, THE HAGUE, May 1 – Keen to stub out an era of dope tourism, the Netherlands on Tuesday starts restricting cannabis sales in the country’s south to residents only, despite opposition from pro-pot lobby groups.
Famous for decades for its laid-back attitude to marijuana, the Netherlands will now require so-called coffee shops in some regions to only sell to signed-up members who live in the country, not to foreign visitors.
The tougher rules, set to take effect nationwide from next year, effectively turn coffee shops into private clubs with no more than 2,000 members, who must be over 18 and legal residents of the country.
Starting Tuesday in three provinces, coffee shops will have to turn away those without the so-called “cannabis cards”, which allow locals and foreigners living in the country to enter and light up.
A last-minute challenge seeking to declare the law discriminatory by coffee shop owners — including in the Limburg, North-Brabant and Zeeland provinces on the Belgian and German borders — failed last week.
Coffee shop owners say the ban on foreigners will cut into profits. But many local residents have welcomed the change, saying they have had enough of traffic jams, nocturnal disturbances and drug pushers catering to the millions of foreign visitors drawn by the relaxed cannabis laws.
The southern city of Maastricht, a popular destination for some 1.4 million “drug tourists” every year from Germany, France and Belgium, said last week it was ready to enforce the “weed-pass” legislation.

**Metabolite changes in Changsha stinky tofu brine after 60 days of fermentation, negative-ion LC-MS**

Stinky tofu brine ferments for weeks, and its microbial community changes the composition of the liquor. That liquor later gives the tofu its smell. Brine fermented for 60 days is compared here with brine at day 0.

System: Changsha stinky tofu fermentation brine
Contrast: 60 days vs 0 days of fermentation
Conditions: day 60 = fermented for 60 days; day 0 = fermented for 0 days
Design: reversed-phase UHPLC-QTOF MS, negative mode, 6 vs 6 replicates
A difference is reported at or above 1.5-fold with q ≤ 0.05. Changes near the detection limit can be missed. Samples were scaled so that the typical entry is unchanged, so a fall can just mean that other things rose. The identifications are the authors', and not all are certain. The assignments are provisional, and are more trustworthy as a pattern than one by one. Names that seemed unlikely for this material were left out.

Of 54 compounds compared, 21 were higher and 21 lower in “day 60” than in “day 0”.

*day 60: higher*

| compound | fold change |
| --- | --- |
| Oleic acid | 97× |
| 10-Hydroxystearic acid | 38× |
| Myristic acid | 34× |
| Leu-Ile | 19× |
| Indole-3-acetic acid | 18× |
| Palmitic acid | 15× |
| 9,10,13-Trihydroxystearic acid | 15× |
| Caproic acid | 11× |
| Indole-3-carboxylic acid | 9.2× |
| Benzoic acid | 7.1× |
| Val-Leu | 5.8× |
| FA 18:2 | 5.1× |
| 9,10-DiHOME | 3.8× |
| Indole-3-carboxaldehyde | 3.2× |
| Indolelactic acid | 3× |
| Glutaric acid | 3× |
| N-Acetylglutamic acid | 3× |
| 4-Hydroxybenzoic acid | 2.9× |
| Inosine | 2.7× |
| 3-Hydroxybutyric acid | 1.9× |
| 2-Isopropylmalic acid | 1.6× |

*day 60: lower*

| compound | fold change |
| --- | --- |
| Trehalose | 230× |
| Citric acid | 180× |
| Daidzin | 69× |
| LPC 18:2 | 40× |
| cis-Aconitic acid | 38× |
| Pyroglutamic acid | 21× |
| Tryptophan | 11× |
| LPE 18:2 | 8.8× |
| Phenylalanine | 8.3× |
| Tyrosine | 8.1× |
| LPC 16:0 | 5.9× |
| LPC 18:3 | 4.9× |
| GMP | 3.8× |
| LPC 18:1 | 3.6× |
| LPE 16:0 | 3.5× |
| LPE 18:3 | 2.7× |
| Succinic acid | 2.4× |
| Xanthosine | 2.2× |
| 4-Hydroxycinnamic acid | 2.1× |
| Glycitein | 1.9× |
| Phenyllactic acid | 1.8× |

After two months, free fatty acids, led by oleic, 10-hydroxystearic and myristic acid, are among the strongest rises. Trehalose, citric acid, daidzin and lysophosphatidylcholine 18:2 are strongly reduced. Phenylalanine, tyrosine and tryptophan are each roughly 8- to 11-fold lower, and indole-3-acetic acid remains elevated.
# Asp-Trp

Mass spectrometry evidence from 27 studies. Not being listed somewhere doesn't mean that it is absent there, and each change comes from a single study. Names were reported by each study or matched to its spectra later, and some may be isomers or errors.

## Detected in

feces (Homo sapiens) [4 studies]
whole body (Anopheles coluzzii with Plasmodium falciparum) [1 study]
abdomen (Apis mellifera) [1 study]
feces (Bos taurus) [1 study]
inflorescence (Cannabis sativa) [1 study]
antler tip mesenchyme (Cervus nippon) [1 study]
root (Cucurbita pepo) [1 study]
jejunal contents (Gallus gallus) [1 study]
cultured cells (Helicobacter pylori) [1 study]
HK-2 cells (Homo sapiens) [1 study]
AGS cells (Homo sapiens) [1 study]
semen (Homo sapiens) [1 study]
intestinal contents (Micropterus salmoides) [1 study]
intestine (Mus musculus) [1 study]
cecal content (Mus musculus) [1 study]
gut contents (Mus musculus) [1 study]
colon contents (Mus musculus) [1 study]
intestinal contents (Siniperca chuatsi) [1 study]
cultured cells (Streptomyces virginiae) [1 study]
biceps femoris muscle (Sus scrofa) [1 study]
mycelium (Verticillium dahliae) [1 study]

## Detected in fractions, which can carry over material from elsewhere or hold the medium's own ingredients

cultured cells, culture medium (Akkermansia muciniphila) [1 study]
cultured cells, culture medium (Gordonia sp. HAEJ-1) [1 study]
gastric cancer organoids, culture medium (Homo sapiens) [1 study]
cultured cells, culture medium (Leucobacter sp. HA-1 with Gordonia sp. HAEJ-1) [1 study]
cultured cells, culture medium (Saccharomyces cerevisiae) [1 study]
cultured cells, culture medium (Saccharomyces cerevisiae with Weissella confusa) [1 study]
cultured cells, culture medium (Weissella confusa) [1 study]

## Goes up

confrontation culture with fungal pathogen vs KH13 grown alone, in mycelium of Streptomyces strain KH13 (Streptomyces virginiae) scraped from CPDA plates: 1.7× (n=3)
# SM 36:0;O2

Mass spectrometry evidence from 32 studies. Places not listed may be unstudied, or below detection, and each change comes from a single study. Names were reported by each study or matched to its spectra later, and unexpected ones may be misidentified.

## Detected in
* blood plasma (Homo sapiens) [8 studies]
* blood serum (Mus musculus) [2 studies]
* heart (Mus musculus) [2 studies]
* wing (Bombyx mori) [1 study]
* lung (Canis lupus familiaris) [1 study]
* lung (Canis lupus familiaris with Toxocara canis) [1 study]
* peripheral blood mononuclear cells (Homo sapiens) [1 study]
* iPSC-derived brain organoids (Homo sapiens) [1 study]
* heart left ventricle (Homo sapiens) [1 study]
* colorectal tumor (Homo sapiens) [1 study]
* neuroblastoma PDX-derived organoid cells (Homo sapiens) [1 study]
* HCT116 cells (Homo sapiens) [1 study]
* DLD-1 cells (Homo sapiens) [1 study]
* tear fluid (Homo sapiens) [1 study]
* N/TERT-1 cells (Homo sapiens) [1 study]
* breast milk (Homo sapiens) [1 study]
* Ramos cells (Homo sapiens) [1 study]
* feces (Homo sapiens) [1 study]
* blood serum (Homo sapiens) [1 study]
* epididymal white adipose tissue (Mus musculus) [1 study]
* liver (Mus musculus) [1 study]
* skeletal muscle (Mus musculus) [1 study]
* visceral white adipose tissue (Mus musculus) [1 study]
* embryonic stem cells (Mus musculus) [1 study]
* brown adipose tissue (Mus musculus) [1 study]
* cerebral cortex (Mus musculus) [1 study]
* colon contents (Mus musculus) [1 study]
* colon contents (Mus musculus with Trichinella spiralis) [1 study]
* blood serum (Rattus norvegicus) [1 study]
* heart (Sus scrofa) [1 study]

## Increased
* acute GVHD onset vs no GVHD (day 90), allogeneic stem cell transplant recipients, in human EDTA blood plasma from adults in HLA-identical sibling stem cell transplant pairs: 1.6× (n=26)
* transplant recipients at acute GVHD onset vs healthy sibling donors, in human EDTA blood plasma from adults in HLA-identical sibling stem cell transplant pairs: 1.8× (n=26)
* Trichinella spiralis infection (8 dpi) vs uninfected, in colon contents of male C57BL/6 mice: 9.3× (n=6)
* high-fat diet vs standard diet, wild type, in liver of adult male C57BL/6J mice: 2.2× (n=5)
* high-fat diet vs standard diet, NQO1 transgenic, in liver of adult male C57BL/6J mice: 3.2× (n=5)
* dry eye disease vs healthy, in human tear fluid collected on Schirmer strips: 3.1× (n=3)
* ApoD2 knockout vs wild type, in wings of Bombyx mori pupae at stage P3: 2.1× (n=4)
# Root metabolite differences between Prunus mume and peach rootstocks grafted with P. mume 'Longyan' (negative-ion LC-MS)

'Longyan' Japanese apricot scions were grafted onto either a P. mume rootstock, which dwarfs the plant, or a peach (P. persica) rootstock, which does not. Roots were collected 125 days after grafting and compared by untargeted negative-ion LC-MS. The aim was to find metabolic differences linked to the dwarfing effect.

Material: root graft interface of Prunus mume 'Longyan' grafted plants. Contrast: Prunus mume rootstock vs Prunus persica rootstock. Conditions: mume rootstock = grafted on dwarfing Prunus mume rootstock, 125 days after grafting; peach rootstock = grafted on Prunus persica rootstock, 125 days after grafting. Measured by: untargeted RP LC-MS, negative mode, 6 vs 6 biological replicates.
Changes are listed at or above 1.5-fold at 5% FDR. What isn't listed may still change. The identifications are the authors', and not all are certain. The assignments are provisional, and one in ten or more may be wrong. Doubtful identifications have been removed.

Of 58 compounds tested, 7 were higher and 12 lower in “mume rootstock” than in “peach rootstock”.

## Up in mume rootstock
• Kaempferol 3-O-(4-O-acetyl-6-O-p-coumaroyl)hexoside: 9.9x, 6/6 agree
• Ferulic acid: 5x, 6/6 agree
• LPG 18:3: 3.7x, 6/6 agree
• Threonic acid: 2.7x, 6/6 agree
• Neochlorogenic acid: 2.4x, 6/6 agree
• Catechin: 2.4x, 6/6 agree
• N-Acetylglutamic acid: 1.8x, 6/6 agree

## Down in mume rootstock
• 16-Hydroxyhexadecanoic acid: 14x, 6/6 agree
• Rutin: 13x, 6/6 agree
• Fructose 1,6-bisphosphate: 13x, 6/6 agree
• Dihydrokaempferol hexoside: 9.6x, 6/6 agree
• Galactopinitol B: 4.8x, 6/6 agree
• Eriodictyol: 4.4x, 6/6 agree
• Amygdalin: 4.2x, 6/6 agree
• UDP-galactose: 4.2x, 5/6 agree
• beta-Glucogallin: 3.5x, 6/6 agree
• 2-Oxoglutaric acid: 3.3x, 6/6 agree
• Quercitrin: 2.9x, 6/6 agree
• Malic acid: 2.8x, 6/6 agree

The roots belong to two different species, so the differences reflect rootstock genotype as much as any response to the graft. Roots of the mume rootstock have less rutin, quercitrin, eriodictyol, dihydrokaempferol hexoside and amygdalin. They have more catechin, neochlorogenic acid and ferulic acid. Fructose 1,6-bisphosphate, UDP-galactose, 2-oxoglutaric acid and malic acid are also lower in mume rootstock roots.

It said in a press release that from May 1 “Maastricht adjusts its policy on coffee shops” and warned that violators face administrative sanctions, including having their business shut down.
Some coffee shops have already signalled they intend to break the law.
The centre-right government of Prime Minister Mark Rutte has for years prepared the ground for making the “cannabis card” obligatory when visiting one of the country’s 670 licensed coffee shops.
Although cannabis is technically illegal in the Netherlands, the country in 1976 decriminalised possession of less than five grams (0.18 ounces) of the substance under a so-called tolerance policy.
In neighbouring Belgium, Home Affairs Minister Joelle Milquet on Monday warned the country was ready to take action against drug tourists, saying: “Slipping in an illegal supply will not be tolerated in Belgium.”
Dutch authorities have also set up large signs over the weekend announcing the ban under a slogan that read: “New rules, no drugs,” while the police presence has been increased on both sides of the border.